BENEFITING: SHENANDOAH UNIVERSITY
EVENT DATE: Mar 28, 2014
**More than $2,800 in additional funds have been raised, bringing the combined total of donations past the $7,000 mark! This surpasses Joe's goal of $5,000, but let's keep going. Donate today! Thank you to everyone for their generous contributions.**
On Friday, March 28, through Saturday, March 29, retired member of the U.S. Army Brass Quintet and Adjunct Associate Professor of Music/French Horn Joe Lovinsky successfuly ran 100 miles in 31 hours around the Shenandoah University track and through Winchester to raise scholarships to help Shenandoah Conservatory French horn students.
As the son of Haitian immigrants, Joe grew up in one of Miami’s poorest neighborhoods. Through the encouragement of his eighth-grade music teacher, he signed up for band. He immediately fell in love with the French horn and classical music. That passion became the central driving force in his life, leading him to the Juilliard School in New York. However, every day was a struggle financially. While between apartments and waiting for a student loan check to come in, he dodged security guards to sleep under a piano in one of the practice rooms. Occasionally, he slept just blocks away from Times Square in Bryant Park.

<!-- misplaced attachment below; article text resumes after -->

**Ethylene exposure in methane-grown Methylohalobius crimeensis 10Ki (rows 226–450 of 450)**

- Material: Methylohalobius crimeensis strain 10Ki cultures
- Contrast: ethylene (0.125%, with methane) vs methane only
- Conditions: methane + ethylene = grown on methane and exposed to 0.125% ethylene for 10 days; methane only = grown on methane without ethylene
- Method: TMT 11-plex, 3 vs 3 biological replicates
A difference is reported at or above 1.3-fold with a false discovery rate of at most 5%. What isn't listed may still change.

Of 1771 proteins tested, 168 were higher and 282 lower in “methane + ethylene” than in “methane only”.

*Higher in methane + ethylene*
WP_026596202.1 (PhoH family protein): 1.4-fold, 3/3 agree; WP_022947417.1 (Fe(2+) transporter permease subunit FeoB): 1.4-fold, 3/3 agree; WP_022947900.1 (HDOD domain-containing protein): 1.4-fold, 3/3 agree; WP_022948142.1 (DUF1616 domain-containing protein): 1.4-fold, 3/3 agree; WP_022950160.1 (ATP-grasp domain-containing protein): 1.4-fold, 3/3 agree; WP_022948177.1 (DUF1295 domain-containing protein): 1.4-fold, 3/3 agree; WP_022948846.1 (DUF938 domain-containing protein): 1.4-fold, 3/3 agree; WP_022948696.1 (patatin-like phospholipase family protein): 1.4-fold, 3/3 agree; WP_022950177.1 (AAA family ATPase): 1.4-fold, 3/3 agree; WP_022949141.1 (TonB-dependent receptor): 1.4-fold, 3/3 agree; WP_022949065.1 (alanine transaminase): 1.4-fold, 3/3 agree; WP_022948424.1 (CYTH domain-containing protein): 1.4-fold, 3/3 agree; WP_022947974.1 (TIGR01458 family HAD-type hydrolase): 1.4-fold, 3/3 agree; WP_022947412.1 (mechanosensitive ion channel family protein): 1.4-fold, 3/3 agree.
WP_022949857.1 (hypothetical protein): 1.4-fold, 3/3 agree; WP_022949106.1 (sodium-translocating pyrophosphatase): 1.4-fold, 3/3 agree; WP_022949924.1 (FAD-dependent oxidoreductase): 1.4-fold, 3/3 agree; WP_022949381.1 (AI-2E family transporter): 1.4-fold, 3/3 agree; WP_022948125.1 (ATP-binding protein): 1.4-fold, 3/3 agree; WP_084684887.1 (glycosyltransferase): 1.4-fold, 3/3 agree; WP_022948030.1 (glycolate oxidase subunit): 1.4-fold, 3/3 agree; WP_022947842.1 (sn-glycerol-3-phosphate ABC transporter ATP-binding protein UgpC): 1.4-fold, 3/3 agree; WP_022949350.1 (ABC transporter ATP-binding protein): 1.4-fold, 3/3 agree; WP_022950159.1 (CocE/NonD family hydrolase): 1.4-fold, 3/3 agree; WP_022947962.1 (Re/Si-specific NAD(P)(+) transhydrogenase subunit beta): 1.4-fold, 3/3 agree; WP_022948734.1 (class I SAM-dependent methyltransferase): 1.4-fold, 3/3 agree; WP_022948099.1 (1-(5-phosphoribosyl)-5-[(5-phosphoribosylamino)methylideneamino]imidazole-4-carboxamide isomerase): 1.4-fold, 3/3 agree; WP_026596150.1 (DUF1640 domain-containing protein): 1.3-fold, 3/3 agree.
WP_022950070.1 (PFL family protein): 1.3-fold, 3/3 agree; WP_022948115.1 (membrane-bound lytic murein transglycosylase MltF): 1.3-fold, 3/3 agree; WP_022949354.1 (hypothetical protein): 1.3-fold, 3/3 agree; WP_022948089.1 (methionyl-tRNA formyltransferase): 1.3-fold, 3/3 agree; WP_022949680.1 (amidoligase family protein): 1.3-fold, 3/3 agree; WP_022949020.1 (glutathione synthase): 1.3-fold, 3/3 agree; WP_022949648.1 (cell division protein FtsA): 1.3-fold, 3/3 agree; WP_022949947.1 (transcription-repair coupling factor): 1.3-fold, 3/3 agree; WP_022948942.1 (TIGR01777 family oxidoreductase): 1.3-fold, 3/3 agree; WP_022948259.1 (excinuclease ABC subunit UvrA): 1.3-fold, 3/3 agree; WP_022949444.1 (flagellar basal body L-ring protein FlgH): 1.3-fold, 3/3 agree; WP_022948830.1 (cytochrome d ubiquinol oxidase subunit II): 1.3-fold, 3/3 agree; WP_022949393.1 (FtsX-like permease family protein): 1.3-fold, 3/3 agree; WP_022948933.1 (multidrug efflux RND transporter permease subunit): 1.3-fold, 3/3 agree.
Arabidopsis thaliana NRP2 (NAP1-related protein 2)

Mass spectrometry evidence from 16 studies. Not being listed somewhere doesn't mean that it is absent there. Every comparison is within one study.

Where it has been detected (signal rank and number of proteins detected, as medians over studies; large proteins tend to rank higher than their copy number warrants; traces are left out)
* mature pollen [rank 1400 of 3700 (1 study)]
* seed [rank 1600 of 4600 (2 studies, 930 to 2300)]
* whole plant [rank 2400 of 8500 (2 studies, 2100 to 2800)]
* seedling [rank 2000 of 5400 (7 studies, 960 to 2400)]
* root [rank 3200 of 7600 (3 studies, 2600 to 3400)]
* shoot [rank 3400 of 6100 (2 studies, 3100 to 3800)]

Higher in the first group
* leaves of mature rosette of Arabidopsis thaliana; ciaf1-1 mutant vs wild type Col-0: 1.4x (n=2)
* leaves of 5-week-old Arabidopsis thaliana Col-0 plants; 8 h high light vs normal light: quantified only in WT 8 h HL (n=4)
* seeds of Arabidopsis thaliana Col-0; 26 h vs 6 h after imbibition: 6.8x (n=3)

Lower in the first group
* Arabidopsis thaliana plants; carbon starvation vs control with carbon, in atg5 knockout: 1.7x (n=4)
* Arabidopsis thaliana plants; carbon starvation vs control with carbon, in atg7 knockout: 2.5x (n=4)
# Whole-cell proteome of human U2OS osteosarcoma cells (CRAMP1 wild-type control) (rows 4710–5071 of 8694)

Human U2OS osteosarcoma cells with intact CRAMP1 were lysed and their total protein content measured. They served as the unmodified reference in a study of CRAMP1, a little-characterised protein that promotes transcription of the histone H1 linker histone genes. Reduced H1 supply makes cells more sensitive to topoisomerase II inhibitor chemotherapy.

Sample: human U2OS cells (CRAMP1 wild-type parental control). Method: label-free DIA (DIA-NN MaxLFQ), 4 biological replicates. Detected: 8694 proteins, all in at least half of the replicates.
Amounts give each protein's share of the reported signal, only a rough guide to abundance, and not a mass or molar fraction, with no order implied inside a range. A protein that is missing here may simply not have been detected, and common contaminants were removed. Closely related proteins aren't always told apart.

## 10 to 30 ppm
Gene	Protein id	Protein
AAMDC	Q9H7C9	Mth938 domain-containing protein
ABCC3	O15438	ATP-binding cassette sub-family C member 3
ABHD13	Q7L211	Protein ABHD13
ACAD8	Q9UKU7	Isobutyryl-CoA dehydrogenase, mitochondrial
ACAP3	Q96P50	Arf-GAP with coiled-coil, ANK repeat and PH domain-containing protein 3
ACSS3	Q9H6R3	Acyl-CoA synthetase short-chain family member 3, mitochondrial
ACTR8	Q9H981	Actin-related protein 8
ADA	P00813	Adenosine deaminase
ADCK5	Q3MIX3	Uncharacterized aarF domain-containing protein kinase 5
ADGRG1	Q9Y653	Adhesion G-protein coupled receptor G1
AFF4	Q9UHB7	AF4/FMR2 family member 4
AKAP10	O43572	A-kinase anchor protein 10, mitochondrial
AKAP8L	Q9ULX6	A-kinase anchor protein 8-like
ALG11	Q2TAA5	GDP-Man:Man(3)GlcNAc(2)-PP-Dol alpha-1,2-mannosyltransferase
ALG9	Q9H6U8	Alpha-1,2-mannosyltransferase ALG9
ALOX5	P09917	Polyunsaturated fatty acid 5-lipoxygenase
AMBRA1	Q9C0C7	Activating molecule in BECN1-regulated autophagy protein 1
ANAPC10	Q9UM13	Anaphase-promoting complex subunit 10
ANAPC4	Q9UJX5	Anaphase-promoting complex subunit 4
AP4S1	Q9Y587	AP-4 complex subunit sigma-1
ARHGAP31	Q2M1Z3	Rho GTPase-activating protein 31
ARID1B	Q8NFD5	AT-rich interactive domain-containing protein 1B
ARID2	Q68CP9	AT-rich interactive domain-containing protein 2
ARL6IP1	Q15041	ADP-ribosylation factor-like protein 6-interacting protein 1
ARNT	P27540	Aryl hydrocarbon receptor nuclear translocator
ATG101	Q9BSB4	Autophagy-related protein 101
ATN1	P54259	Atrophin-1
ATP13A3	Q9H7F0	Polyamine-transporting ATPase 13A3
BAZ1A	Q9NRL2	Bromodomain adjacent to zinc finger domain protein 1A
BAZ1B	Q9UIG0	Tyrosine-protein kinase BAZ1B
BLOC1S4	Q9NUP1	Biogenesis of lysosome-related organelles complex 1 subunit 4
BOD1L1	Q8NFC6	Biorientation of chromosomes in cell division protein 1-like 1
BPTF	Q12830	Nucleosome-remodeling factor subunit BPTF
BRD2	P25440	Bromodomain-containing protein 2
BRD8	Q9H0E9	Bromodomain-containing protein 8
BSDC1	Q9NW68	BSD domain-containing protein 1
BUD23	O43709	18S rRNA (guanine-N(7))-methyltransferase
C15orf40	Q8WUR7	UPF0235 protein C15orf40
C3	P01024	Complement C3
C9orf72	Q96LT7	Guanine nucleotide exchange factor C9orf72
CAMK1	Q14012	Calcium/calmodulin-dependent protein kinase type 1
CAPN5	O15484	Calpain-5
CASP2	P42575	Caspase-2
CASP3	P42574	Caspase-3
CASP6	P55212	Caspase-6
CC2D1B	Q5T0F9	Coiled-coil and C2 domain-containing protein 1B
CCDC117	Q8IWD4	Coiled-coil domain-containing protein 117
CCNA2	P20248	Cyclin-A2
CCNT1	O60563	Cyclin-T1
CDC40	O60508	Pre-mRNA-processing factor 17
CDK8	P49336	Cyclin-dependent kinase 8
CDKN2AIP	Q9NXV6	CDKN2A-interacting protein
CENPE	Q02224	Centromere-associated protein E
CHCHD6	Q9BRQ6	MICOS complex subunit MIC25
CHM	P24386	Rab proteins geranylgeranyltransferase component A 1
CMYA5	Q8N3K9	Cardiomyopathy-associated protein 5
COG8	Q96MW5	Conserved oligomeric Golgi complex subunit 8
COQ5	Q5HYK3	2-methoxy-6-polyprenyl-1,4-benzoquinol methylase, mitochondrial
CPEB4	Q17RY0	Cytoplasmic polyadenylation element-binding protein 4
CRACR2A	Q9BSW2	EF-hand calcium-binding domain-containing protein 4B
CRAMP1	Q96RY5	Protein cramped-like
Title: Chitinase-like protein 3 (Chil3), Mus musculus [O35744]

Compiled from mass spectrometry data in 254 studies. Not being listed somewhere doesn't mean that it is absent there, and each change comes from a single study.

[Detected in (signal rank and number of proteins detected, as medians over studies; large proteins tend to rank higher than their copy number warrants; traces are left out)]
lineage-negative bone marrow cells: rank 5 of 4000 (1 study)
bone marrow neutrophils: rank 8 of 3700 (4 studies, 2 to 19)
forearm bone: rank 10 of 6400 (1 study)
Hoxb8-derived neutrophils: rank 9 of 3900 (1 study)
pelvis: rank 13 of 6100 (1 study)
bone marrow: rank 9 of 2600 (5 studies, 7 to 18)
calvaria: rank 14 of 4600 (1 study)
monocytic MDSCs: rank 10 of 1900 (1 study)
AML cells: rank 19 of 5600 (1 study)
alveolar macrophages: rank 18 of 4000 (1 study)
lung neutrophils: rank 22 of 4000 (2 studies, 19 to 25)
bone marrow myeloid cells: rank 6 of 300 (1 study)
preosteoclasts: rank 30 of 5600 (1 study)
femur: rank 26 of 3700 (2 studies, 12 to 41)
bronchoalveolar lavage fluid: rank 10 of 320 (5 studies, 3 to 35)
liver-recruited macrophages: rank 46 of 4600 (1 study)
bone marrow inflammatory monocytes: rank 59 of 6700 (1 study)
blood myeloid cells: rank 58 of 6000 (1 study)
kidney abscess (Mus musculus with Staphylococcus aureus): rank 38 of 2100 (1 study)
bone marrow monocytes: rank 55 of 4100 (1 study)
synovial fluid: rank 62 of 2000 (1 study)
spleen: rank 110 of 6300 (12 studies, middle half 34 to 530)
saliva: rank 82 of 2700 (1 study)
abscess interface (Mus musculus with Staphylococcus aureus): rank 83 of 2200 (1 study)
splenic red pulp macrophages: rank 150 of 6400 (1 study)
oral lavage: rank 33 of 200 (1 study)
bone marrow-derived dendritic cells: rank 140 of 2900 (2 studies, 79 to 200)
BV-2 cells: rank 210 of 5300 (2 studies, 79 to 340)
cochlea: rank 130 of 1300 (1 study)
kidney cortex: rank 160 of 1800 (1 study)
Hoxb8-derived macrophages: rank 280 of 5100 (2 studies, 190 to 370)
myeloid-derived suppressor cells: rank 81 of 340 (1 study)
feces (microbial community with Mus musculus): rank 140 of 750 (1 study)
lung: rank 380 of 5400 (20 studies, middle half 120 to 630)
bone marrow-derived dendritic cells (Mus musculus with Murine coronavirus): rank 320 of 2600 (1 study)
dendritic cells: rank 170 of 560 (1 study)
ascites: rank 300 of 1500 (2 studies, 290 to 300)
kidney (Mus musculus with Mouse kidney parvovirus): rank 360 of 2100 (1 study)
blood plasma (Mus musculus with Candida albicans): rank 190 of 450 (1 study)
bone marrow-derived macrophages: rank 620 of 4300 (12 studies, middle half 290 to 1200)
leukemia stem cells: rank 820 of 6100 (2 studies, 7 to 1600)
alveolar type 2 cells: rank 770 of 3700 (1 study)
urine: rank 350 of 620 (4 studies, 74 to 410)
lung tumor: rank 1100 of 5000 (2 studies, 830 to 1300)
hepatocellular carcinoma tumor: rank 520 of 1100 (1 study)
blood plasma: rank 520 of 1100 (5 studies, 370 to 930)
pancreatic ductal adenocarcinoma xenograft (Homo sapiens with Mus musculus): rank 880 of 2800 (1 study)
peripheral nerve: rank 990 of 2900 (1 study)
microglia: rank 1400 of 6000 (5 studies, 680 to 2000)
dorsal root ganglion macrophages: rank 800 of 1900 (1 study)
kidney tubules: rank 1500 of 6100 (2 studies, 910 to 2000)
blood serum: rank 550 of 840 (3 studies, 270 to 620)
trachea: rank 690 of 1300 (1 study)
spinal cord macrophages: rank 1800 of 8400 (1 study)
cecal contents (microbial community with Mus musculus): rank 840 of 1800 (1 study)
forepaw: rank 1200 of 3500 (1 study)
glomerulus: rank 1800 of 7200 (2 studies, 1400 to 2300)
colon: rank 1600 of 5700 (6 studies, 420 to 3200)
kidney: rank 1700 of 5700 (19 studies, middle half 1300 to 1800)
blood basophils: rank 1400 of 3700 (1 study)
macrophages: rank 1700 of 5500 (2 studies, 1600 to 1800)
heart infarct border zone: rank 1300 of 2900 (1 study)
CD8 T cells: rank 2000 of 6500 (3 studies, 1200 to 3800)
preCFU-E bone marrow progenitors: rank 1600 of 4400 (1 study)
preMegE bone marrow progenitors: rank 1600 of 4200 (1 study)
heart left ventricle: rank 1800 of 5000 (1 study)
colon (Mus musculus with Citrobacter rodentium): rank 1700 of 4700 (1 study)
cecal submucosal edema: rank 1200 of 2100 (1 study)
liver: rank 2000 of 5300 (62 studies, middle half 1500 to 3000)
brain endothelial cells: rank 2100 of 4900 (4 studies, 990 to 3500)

After running in several ultramarathons, Joe decided to take on the challenge of a 100-mile ultramarathon. Remembering the financial struggles he experienced as a student, he knew he wanted his 100-mile run to reflect his life’s passions: the French horn and his conservatory students.
“I thought, ‘if I’m going to put in all this work, all this effort and beat up my body this much, then I really should do it for a cause,’” said Lovinsky. “I love the horn, I love horn students, and I have a real feeling for those who are struggling financially. I know Shenandoah does all it can to assist students with scholarships and financial aid, but I just thought if I could do something to help even more, then why not do it while I’m accomplishing my 100-miler? This could be the difference between someone actually graduating and getting a degree or never getting their degree.”